Appeal over suspect cladding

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Houses in Valley Park with the cladding that is causing concern during the final stages of the Valley Park development.

Last week Rye News reported on cladding which had fallen off a house in Valley Park in Rye, and residents there are now being asked if there have been any other similar incidents.

As the development is set in a park, residents pay for its upkeep through an assocation (Valley Park Estate Ltd) which is shortly to hold its Annual General Meeting.

In its newsletter the association says “it has been brought to our attention that several properties have had problems with bits of exterior cladding and/or interior coving falling down.

“This could obviously be quite dangerous and cause damage to people and property. The coving problem seems to be mostly on property in Vidler Square and parts of Peacocke Way.

“Please check your cladding and coving and report to us (admin@valleyparkrye.co.uk) if there is any sign of trouble that needs to be investigated.

“Jenners (the builders) say that they are only aware of two isolated incidents of cladding coming off so if the problem is more widespread than that we need to bring this to their attention urgently”.

The householder affected by last week’s incident believes there have been at least seven cases and the problem arises because cladding has been nailed in, rather than screwed.

[Editor’s note: I live in Valley Park, but my tiny terrace was built the year the banks collapsed and has no cladding on the outside, though there is coving inside. However my garage is separate and built under a bungalow, and the garage roof is leaking – which has apparently affected the next door garage too.]

Image Credits: J. Minter .

6 COMMENTS

  1. Unless Rye News is turning into The Sun, can you please refrain from using the word ‘invasion’ in this context, which can be defined as meaning: ‘The act of invading, especially the entrance of an armed force into a territory to conquer’. I doubt that happened.

  2. I’m a bit confused, are you saying the travellers have something to do with the cladding issue? If not it just looks like an attempt to make news where it doesn’t exist.

  3. Its quite insulting isn’t it to publish in the terms you have an article about a piece of cladding falling of a house when we have just witnessed a real catastrophe in Lebanon. The “householder” should address this as any sensible person would; I am unaware of any child, adult or animal having been hit, maimed or killed by falling cladding in Valley Park, Watchbell Street or Tilling Green but I am quite aware that hundreds of people have been killed and thousands of people have been injured and maimed by the events in Lebanon. It is disappointing that RN seems to be supporting this hysteria.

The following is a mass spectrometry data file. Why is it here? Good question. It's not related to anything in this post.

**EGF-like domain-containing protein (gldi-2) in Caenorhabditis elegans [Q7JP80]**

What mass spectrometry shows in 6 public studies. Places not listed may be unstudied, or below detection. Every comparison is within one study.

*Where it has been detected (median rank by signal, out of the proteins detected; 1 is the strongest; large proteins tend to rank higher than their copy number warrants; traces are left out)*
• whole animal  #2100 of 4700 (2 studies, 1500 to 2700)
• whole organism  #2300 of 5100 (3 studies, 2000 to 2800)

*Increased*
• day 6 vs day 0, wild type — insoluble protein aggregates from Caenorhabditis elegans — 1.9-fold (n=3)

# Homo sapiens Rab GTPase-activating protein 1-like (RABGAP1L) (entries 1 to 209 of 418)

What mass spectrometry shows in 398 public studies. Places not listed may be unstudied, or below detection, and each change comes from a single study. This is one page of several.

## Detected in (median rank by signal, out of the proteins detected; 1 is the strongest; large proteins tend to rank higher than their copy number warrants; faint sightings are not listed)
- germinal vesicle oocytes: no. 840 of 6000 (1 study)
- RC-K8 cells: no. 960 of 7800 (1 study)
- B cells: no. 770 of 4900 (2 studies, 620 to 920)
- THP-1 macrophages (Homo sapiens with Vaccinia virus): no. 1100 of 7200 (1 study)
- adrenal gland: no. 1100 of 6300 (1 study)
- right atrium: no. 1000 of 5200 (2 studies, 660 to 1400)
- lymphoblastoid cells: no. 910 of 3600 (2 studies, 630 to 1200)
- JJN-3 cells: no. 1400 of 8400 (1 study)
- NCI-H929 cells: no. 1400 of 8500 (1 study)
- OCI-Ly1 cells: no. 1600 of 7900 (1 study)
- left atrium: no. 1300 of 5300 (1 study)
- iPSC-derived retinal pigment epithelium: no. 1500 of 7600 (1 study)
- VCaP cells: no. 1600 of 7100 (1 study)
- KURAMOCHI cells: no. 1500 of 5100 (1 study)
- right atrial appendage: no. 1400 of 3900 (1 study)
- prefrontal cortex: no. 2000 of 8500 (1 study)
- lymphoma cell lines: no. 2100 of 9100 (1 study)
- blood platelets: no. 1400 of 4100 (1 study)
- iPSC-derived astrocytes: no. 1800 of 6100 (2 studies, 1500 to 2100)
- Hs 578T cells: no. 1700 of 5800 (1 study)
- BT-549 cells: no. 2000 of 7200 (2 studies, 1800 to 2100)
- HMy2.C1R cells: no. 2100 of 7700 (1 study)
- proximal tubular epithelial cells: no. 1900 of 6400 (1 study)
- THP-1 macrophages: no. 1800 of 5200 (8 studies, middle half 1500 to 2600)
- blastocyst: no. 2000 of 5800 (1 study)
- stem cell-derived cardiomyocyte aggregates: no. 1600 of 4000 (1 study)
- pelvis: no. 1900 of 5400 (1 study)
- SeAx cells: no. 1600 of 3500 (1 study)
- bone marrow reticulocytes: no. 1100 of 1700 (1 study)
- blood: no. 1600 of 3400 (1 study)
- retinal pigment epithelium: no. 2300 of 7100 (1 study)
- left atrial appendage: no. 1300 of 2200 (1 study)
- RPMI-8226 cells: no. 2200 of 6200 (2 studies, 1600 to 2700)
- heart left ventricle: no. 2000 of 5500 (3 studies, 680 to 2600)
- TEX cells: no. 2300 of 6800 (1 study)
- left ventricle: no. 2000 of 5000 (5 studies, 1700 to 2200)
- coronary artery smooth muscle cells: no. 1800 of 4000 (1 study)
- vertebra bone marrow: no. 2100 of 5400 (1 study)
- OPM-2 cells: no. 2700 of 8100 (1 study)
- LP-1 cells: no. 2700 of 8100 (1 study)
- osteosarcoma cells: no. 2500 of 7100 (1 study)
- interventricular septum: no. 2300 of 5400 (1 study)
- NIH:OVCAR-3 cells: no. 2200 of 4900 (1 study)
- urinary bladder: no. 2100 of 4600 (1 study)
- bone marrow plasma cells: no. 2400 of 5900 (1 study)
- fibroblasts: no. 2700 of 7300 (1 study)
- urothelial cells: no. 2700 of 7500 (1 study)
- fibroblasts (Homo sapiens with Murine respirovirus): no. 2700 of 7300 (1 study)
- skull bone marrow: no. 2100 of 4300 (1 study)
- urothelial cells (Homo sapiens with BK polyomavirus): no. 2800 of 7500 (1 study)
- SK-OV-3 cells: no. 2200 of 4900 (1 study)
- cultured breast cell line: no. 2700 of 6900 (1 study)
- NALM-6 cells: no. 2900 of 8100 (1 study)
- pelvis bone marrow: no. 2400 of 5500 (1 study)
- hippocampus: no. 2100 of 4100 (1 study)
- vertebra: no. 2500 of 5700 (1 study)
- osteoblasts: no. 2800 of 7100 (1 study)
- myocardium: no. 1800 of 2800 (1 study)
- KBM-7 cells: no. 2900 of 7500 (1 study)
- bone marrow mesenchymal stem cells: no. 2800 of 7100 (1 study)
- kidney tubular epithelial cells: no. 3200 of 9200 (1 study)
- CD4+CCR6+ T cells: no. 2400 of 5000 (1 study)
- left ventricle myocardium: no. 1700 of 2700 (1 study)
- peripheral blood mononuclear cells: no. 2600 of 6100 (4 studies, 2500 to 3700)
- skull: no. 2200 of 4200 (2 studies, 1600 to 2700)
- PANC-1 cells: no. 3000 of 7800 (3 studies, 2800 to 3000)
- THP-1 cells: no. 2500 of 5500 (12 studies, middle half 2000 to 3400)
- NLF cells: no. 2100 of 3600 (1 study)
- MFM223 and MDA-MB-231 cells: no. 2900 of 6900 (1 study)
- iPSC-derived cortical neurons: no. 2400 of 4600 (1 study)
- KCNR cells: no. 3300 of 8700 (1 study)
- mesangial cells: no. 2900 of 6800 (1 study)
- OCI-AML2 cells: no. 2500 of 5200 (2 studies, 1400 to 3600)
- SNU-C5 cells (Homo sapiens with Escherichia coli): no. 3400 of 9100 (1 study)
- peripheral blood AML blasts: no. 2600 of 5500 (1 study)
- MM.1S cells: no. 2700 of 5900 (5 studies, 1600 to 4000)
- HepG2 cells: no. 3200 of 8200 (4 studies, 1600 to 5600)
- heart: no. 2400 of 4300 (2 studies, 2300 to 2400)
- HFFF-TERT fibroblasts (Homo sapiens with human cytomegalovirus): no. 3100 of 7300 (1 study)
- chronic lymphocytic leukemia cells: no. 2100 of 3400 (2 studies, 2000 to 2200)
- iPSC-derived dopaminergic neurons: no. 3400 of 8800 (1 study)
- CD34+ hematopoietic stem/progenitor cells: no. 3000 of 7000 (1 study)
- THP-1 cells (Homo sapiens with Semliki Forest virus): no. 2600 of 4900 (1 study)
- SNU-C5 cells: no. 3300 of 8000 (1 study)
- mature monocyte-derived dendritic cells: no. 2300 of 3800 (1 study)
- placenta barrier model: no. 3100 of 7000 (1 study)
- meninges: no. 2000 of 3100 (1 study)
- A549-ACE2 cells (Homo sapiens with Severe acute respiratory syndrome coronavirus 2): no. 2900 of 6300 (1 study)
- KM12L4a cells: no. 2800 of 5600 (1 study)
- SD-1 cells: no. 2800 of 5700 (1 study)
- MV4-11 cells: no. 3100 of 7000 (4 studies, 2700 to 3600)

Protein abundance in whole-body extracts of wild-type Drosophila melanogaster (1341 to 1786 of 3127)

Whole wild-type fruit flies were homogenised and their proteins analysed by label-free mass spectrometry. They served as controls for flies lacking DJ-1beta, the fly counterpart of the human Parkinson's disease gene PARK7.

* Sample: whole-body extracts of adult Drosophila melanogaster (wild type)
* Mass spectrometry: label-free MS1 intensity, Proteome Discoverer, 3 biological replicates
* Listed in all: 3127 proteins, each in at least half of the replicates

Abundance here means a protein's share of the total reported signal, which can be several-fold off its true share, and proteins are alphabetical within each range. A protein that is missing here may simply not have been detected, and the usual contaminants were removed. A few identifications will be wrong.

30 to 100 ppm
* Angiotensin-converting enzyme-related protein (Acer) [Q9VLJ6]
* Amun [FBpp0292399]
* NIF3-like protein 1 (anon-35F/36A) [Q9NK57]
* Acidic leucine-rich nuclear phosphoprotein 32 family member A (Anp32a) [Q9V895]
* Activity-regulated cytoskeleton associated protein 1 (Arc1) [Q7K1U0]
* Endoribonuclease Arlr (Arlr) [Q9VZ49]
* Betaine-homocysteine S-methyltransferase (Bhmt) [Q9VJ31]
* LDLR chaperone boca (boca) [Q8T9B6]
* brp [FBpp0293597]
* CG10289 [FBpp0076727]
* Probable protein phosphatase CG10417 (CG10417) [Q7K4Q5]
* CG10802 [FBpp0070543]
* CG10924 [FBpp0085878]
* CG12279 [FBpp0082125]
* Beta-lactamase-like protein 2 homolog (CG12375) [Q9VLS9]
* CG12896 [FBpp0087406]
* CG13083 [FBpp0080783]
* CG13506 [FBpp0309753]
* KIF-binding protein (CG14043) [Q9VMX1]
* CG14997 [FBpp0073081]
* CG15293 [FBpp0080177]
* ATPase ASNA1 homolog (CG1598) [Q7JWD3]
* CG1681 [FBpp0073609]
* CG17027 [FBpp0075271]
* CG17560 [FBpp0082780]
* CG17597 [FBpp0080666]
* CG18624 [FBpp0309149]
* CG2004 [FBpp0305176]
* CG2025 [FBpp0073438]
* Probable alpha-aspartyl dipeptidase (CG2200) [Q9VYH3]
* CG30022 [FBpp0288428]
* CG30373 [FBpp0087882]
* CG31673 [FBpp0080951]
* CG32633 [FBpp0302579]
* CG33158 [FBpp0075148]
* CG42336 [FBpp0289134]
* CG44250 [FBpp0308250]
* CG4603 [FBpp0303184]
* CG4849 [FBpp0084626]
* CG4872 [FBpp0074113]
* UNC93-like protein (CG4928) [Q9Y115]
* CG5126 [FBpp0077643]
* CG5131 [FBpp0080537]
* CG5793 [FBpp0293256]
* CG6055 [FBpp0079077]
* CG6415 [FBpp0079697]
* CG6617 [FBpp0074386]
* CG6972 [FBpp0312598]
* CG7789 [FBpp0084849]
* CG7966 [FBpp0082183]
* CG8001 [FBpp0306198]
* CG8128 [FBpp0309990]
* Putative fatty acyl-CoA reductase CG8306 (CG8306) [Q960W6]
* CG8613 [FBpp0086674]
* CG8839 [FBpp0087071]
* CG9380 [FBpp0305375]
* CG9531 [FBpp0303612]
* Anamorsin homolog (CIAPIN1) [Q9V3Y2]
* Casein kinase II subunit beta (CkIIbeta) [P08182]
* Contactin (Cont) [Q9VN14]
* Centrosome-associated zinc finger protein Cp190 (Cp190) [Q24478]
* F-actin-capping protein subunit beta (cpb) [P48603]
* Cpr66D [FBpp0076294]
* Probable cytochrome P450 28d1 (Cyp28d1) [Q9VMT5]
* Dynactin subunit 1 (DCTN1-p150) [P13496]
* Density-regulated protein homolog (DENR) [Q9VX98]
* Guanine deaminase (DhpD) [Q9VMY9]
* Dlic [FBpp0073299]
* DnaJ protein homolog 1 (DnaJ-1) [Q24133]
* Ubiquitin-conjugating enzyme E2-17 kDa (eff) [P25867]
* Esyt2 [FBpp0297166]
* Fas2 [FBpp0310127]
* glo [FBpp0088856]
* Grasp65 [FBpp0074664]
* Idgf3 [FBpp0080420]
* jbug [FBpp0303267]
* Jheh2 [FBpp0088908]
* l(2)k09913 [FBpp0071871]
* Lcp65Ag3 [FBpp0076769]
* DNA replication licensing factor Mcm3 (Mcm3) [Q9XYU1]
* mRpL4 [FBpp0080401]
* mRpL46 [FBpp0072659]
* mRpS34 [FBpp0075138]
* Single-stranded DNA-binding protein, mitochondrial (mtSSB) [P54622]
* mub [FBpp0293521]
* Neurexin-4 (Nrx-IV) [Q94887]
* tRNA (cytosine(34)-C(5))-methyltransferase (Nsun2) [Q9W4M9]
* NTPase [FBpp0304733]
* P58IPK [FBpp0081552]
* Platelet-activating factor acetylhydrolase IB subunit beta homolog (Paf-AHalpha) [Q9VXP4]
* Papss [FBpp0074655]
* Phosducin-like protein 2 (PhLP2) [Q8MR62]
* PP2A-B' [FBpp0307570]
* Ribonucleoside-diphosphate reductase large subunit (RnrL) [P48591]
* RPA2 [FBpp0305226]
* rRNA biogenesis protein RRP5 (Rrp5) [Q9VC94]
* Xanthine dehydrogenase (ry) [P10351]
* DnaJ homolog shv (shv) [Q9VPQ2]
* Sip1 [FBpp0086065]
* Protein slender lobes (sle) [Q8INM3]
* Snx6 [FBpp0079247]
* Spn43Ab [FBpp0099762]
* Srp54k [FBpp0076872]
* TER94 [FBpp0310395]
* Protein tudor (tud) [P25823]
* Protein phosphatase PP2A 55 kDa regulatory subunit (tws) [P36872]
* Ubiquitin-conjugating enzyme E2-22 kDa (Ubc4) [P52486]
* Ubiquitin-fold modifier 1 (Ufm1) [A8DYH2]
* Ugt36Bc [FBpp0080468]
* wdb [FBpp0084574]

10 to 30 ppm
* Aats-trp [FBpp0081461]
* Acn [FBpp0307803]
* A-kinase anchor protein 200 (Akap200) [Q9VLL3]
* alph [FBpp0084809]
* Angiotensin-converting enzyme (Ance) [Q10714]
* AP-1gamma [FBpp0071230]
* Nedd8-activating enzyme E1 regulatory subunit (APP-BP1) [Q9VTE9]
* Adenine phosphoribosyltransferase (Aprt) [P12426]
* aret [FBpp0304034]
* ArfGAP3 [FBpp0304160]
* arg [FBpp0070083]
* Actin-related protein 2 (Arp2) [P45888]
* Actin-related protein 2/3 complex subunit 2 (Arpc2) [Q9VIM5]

4. Well.
    I have lived here for eight years.
    Every resident I know says that the houses here are finished to a high standard.

    There is no evidence to the contrary.

  5. The editors comments that some houses do not have cladding because of a financial collapse of the banks might be a bit misleading, my daughter lives in one of the first flats built on the site and is built of brick as are many others on the site.
    I thought the idea was that some were built of brick and others clad so as to give a bit of variety to the development.
    Perhaps I’ve got it wrong though.

  6. The house he bought was built well after the last recession. The planning at Rother required a mixture of brick and cladding.

    Bearing in mind,the extreme winds Rye suffers and how much cladding there is at Valley park, I am surprised there has not been more slippage.

    Yes. There are far more disasters in the world. It’s not the end of the earth!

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